She took his hand and squeezed it until his knuckles turned as white as their favorite bed linens. Her thumbnail carved a crater of elation in his palm. We’re going to be parents.
They swung the adoption agency’s doors open with fervent and tranquil smiles on their faces. He filled out the forms while she looked through the glass. Her eyes moved left to right, right to left. She could hardly wait for him to finish before bursting down the hallway towards the “Assignment Room.” Which one should I choose!
Their perfect bodies lay side by side, each perfect child matched with its less-than-perfect counterpart. The latters ached and cried, coughed and tossed, as the perfect organisms next to them remained still, lifeless, and beautiful. Ooh I want that one!
She pointed to a little boy, his chestnut hair covering bits of his smooth forehead. His tiny lips were the perfect curvature of the moon. As she wagged her finger in his direction, a lab practitioner walked over and lifted his eyelids. They’re blue! They’re blue, honey!
The white-coated figure nodded, and she nodded back. It was to be theirs, this perfect specimen. He squeezed her waist as they followed the impeccable delicate body, its sterile holder, and the green squeamish baby next to it to the “Transfer Lab.” Let me do it, oh please, let me do it, she begged.
He paved the way to her happiness, holding his arm out so she could stand above the two creatures, one with hurting eyes wide open, the other with a porcelain nose waiting to take in the breath of life. Just like we practiced it, ok? He kissed her ear.
With steady hands he pulled out the knife from his back pocket. She took it with confident and eager hands, her reflection showing off her exultant expression to his calm face behind her. The blade was sharp and sparkling and perfect, just like the waiting figure before it. The imperfect human opened its mouth to let out a frightful cry, but could only let out a pitiful cough. For our child—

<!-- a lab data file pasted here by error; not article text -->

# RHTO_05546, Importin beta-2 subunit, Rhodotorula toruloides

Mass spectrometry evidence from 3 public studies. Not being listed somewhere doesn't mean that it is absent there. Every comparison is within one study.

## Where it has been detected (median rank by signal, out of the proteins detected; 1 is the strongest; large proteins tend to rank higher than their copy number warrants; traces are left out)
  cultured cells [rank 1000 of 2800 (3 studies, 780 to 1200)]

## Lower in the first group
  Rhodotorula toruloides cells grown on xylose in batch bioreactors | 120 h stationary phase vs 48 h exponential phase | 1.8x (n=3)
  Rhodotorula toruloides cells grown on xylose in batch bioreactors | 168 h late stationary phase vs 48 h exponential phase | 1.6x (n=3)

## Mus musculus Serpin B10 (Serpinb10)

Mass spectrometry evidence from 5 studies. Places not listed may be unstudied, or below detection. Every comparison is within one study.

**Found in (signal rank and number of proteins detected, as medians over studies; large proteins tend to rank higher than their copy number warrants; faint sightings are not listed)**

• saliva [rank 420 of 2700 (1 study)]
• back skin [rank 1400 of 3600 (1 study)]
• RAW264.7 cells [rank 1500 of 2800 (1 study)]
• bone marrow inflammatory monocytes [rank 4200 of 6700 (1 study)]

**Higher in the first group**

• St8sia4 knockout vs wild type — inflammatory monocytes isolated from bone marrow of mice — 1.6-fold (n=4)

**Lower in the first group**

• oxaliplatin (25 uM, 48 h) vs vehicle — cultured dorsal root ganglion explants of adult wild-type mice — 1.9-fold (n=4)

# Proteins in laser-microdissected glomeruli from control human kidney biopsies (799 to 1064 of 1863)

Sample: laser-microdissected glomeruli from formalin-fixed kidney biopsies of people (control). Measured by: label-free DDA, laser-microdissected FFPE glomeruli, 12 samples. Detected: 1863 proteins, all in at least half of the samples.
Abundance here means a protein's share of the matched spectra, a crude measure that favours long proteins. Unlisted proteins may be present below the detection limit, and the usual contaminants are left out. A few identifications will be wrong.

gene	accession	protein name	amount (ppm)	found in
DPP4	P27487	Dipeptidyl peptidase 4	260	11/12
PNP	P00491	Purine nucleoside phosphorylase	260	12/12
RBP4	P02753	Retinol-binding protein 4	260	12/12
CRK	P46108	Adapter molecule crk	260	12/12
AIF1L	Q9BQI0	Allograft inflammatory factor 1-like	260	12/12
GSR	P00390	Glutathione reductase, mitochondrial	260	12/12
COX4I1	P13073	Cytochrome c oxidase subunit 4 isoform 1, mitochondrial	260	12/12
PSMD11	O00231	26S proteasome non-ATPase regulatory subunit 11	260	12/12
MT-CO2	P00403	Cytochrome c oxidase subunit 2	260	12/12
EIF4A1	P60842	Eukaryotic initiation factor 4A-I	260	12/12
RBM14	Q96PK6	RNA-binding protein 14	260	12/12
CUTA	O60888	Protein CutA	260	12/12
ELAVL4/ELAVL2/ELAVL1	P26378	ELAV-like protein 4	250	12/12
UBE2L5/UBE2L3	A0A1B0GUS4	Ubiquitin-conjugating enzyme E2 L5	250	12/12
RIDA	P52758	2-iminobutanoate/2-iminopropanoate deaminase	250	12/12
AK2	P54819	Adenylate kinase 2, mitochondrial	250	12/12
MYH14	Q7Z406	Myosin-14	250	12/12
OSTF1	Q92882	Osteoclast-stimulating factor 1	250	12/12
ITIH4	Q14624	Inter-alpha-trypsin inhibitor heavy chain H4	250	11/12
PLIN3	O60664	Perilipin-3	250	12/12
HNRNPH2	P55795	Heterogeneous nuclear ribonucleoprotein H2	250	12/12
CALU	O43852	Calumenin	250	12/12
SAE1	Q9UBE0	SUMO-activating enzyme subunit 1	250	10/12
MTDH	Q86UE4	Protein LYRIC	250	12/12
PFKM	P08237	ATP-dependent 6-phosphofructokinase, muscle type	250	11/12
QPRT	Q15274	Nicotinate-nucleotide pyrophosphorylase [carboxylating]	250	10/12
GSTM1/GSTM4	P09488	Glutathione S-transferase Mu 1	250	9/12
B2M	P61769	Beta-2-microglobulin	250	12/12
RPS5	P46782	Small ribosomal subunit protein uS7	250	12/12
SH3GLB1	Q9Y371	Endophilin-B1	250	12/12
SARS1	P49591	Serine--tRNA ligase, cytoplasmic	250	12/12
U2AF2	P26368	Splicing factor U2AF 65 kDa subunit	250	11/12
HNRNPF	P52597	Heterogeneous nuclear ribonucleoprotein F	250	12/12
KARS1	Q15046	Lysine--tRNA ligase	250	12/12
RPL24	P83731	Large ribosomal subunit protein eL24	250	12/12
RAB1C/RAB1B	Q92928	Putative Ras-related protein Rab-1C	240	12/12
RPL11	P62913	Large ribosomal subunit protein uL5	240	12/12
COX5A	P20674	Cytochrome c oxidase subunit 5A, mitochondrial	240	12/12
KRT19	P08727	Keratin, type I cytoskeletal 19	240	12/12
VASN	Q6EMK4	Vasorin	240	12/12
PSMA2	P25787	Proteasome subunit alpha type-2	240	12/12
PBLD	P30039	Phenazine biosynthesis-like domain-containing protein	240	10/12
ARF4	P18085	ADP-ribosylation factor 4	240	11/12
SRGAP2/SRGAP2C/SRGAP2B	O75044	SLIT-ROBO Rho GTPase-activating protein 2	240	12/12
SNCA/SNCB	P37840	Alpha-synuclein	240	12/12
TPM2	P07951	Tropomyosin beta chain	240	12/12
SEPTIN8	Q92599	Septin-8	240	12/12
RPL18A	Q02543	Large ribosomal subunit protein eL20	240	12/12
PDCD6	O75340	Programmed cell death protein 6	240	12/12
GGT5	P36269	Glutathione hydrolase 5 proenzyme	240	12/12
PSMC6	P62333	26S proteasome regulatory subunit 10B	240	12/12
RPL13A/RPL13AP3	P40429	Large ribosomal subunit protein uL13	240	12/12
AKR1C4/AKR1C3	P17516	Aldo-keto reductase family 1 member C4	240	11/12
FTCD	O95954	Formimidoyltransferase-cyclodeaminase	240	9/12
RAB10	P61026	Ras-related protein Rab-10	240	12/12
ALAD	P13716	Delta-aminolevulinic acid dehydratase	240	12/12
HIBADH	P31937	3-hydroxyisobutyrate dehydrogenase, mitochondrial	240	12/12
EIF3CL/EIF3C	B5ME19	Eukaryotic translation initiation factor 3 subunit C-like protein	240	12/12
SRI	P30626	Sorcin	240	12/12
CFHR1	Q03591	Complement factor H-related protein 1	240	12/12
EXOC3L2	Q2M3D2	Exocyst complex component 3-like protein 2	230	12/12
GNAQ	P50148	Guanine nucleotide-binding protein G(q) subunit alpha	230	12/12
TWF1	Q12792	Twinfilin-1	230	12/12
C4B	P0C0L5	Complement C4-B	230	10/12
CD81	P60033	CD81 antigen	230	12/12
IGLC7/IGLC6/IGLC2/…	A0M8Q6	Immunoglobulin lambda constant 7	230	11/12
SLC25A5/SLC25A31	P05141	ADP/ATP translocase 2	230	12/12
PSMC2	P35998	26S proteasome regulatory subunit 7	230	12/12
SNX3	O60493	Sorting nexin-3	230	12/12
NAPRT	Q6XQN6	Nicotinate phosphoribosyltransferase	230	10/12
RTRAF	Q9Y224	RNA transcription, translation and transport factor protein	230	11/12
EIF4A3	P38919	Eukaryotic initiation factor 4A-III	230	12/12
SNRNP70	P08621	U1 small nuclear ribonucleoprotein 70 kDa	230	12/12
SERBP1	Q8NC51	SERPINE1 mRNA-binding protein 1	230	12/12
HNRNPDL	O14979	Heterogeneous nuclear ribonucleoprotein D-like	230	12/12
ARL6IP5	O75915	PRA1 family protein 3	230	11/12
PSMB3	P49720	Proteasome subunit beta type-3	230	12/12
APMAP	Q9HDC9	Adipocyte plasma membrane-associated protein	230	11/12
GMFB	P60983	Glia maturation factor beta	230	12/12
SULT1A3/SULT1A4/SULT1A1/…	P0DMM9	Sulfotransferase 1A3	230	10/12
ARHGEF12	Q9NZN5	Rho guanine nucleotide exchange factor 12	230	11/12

She sliced the spoilt being’s neck with tenderness. Its blood touched the perfect angel. With lightness in her eyes she signaled him forward. You do it, honey. He did. His gentle fingers made a small incision on its perfect neck. He glided his gentle fingers through the red substance, then from the ugly body onto the newly cut perfect surface. Its eyes opened, a blue sunset in the pink sky. The lifeless monster was taken away by the labcoat. I’ll leave you two alone.
They pick it up, now forever a part of their tender union, a symbol of eternal promise. His skin smells sweet, his silky hair covers his mother’s wrists as she holds him, her tears creating rivers in his bellybutton. The labcoat returns with a cardboard box, wrapped neatly in blue and white ribbon. Do you want to keep the skin? Oh yes! Can we, honey? We’ll keep it in the nursery! Anything you want, my sweet, he smiles. They take their perfect baby, it in her arms, the box in his, and walk down the hallway, past the lobby and waiting soon-to-be parents. A woman in line stops them, eager to ask them all the questions jumping through her mind. How was it? How long did it take?! Is it true they let you keep the skin? She touches her impatient shoulders endearingly. We turned our old one in yesterday. He’s much better, she said looking into the two blue almonds in her arms. He’s perfect.